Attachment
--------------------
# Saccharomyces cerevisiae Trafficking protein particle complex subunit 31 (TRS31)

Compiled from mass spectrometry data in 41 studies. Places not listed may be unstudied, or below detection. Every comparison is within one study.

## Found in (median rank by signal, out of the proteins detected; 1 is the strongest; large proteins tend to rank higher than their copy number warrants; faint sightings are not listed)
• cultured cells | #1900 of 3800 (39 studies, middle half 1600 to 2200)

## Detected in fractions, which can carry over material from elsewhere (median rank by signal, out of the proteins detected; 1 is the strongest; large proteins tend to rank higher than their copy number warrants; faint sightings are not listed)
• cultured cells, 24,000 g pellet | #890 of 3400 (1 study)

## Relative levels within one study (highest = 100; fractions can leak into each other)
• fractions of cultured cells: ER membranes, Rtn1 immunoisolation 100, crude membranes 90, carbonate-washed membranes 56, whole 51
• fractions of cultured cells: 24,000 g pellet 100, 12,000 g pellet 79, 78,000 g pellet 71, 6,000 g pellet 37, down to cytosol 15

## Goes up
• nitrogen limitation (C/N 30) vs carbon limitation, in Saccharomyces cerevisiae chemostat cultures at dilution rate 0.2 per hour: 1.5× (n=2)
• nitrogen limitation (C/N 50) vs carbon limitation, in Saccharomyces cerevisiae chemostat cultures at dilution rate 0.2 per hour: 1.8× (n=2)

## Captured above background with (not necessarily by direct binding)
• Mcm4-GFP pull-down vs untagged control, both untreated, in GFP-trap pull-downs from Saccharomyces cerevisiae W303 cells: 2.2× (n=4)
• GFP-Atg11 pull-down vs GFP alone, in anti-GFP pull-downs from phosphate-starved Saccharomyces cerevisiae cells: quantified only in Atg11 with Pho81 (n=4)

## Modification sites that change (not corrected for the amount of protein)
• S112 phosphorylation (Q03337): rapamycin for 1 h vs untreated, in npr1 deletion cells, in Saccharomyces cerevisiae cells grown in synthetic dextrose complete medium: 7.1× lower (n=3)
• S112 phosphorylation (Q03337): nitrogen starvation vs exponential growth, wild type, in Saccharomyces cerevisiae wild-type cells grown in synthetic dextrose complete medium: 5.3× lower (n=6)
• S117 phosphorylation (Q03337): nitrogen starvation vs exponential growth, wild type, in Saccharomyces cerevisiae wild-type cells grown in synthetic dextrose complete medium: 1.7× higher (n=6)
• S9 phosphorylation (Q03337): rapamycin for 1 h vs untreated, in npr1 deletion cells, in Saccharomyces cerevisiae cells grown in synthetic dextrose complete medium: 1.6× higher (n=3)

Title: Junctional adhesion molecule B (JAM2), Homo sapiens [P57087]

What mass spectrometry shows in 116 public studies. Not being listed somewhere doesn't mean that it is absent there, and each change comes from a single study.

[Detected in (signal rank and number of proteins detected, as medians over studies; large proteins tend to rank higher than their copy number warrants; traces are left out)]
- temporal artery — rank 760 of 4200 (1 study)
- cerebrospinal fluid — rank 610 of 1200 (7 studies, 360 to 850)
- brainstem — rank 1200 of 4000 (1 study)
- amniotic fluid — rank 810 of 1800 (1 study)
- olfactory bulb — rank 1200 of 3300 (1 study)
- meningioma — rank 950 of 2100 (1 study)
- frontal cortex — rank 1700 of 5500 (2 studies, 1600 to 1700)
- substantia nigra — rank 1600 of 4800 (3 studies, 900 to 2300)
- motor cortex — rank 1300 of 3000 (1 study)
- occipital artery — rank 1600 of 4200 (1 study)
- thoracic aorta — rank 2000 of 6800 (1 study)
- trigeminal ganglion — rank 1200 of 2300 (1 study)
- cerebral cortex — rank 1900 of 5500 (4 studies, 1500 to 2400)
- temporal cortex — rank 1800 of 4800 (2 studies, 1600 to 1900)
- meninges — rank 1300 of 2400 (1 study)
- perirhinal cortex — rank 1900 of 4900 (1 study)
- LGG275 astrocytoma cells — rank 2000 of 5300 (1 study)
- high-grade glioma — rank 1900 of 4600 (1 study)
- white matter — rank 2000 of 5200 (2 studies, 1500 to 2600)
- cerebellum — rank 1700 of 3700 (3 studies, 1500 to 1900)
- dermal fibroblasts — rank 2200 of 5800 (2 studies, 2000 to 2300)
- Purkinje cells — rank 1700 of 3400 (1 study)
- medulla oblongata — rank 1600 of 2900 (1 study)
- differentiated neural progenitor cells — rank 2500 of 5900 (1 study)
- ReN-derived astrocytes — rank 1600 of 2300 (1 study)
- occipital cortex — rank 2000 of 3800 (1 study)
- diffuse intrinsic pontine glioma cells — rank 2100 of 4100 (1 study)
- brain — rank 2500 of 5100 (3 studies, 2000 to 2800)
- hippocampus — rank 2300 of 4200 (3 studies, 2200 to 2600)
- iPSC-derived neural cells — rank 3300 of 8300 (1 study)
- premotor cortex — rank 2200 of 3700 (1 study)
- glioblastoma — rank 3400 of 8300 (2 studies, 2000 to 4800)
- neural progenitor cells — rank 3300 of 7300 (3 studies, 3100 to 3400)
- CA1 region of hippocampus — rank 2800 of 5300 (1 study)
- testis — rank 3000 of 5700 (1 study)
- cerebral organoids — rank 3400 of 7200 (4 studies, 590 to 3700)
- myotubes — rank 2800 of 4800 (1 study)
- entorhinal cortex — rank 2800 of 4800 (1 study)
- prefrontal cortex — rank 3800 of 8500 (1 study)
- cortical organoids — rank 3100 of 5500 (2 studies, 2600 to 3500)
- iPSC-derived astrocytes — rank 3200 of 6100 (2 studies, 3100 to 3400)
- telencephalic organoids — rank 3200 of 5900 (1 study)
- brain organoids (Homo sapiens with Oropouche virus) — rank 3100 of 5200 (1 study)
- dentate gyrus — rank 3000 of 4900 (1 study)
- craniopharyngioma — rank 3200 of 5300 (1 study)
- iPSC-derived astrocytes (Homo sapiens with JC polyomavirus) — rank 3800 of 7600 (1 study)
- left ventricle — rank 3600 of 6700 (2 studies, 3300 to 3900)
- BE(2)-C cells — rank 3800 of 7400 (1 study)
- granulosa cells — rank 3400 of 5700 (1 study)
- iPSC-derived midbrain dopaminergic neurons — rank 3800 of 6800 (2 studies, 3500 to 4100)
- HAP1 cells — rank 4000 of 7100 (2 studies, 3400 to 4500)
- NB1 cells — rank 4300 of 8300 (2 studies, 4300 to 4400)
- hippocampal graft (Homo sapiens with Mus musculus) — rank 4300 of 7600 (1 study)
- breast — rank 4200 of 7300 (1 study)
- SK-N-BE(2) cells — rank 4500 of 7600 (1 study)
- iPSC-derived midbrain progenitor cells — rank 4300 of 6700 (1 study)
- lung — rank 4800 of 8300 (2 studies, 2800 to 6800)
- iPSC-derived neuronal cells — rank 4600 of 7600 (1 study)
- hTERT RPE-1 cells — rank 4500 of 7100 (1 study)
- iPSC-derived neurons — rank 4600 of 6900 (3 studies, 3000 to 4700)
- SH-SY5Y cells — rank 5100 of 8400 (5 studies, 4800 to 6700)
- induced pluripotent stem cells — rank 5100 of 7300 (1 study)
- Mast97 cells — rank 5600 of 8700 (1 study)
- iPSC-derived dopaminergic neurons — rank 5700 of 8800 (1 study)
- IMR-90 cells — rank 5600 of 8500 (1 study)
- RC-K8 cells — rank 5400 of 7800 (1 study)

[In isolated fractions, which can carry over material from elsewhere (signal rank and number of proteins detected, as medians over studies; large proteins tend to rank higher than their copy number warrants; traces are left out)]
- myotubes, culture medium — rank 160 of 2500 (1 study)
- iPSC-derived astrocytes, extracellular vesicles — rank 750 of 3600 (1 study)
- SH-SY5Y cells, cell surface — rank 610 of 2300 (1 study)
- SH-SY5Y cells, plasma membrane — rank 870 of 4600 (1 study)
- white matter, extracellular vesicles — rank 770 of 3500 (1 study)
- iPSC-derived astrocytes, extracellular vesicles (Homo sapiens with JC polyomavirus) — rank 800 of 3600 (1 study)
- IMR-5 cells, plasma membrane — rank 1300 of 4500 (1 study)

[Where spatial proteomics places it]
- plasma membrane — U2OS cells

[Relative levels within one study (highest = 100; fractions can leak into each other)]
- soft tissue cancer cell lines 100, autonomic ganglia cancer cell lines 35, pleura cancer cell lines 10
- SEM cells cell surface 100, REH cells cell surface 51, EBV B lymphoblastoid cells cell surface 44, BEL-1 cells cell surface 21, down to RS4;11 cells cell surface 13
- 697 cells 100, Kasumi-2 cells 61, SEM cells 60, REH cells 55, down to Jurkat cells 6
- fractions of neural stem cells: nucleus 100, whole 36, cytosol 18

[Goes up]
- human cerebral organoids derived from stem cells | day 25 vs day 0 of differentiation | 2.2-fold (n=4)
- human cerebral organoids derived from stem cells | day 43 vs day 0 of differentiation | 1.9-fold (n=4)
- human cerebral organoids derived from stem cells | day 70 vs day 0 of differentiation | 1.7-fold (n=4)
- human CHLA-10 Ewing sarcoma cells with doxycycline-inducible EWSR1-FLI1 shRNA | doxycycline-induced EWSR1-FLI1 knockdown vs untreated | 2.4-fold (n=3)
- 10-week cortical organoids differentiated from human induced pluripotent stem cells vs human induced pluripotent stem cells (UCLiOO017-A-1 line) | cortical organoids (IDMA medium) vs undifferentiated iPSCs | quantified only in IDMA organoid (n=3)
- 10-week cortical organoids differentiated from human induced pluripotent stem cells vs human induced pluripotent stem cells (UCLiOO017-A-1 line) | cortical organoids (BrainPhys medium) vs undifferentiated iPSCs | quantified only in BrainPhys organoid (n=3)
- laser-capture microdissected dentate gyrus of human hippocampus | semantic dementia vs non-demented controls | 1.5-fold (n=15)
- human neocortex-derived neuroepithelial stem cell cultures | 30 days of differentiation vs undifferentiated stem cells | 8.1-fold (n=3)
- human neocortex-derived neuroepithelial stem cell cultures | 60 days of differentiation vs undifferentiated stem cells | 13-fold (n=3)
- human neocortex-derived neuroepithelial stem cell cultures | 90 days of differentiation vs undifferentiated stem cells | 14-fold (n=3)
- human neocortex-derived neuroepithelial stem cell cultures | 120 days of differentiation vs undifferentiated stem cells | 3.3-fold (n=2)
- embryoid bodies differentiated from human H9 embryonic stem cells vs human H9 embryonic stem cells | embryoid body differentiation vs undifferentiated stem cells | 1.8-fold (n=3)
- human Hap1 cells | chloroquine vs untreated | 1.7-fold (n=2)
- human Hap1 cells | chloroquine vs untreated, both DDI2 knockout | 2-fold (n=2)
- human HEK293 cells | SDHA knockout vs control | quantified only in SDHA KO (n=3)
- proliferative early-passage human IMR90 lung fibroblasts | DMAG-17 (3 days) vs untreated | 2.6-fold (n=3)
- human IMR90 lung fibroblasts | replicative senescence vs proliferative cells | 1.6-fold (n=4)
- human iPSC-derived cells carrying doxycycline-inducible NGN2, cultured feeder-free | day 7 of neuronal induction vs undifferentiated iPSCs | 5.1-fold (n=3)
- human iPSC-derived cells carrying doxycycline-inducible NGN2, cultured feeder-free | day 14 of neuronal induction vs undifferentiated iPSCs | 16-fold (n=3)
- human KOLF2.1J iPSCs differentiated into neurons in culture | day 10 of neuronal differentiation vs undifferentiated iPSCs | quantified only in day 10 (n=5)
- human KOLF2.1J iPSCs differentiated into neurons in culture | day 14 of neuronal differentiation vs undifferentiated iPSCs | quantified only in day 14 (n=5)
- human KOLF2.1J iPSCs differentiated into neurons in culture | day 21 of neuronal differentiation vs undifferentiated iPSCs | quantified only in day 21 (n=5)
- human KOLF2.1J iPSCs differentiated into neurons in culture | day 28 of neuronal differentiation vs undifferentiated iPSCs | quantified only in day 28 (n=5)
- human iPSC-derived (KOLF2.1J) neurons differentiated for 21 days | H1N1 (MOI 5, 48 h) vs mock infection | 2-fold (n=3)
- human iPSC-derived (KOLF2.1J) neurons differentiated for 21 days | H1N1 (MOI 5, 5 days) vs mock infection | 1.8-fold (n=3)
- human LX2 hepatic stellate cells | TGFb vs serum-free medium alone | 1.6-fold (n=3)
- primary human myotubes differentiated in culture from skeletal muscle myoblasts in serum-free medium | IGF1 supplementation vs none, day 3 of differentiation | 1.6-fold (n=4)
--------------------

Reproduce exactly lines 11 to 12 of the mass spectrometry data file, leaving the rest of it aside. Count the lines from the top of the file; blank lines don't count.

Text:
• nitrogen limitation (C/N 30) vs carbon limitation, in Saccharomyces cerevisiae chemostat cultures at dilution rate 0.2 per hour: 1.5× (n=2)
• nitrogen limitation (C/N 50) vs carbon limitation, in Saccharomyces cerevisiae chemostat cultures at dilution rate 0.2 per hour: 1.8× (n=2)